What is my pubic bone exactly?Read More
Magnetic resonance imaging, more commonly known as MRI, can be a valuable and important tool but how reliable is it? MRI’s are utilized by many physicians in the diagnosis and management of musculoskeletal injuries. An important thing to keep in mind is thatRead More
Pain is a normal experience that everyone has to deal with at some point: it is inevitable. The suffering from pain is what you can control. Research is showingRead More
Diastasis Recti is a condition that typically occurs following a pregnancy in which the two halves of your abdominal muscle splits. There may be a gap you can feel between the walls of the abdomen, usually around the belly button. Occasionally there may be a bulge present, depending on the size of the diastasis.
Can it be fixed?Read More
It is estimated that approximately 50% of pregnant women will experience some kind of low back pain during their pregnancy, or during the postpartum period. Of those that experience low back pain, only about 50% of them will seek advice from a healthcare professional; with only 70% of those women actually receiving treatment.
- Mechanical: Weight gain during pregnancy, increased abdominal size, shifting of the center of mass forward; all can increase the stress on the low back. When the abdominal muscles stretch to accommodate the growing uterus, muscle fatigue typically occurs which results in an increased load on the spine. Another common finding is weakness of their gluteus medius, or the outer glute/hip muscle.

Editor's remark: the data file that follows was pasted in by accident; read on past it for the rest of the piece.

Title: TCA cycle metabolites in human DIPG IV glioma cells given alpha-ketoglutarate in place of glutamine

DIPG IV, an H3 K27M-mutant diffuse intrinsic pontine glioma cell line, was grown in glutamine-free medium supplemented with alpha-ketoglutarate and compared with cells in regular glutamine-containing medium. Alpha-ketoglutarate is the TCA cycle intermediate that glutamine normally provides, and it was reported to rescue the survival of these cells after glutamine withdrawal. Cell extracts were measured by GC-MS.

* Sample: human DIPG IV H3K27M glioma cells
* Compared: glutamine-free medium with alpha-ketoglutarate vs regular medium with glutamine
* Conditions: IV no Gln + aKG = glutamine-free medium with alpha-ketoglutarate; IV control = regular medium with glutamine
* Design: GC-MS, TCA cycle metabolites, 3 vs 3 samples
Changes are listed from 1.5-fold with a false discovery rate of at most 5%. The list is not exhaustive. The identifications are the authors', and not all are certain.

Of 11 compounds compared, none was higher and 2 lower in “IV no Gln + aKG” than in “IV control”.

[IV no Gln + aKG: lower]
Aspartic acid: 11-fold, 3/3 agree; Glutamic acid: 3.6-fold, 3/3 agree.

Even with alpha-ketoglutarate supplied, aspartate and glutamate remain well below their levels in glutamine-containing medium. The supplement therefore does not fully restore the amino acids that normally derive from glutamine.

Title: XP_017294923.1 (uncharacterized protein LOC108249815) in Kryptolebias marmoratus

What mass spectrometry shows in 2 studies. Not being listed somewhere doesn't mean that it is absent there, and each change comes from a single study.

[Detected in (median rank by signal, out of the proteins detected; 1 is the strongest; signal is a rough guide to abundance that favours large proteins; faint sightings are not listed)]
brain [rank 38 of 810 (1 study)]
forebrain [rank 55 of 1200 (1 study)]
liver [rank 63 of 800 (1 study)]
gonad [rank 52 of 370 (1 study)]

- Hormonal: Relaxin is a hormone secreted during pregnancy, and it causes your ligaments to get lax, which in turn can cause your pelvis to become unstable. This includes not only the SIJ (sacroiliac joint), but the entire low back resulting in instability of the pelvis and poor alignment of the spine.
There are many benefits to massage, both the type of manual massage performed by a Physical Therapist, and also by a massage therapist, to include:
- Analgesic effects
- Increased circulation
- Improved range of motion
- Decreased Trigger Point activity and Muscle hypertonicity
- Increased overall well being
Physical Therapists, Physical Therapy Assistants, and Licensed Massage Therapists all have training in various massage techniques to enhance the desired outcome of your treatment and your Physical Therapy experience.
- Alleviate pain and discomfort. It might not sound pleasant, but before, during or after a good Physical Therapy session, you may experience some muscle soreness and pain. Massage therapy added into your treatment can help alleviate some of that discomfort. Not convinced? The term PhysioTherapy was even used back during the Civil War Era. With so many wounded soldiers, there was almost always a shortage of morphine. Massage was used as a substitute to aid in pain management - some of those manual techniques are still used today in Physical Therapy.
- Give your body a boost toward recovery & healing itself. Massage can increase blood flow to the affected, or sore area. Improved circulation helps to facilitate the recovery and healing process of the body. It can also help reduce DOMS, or Delayed Onset Muscle Soreness. Endorphines are also released with massage.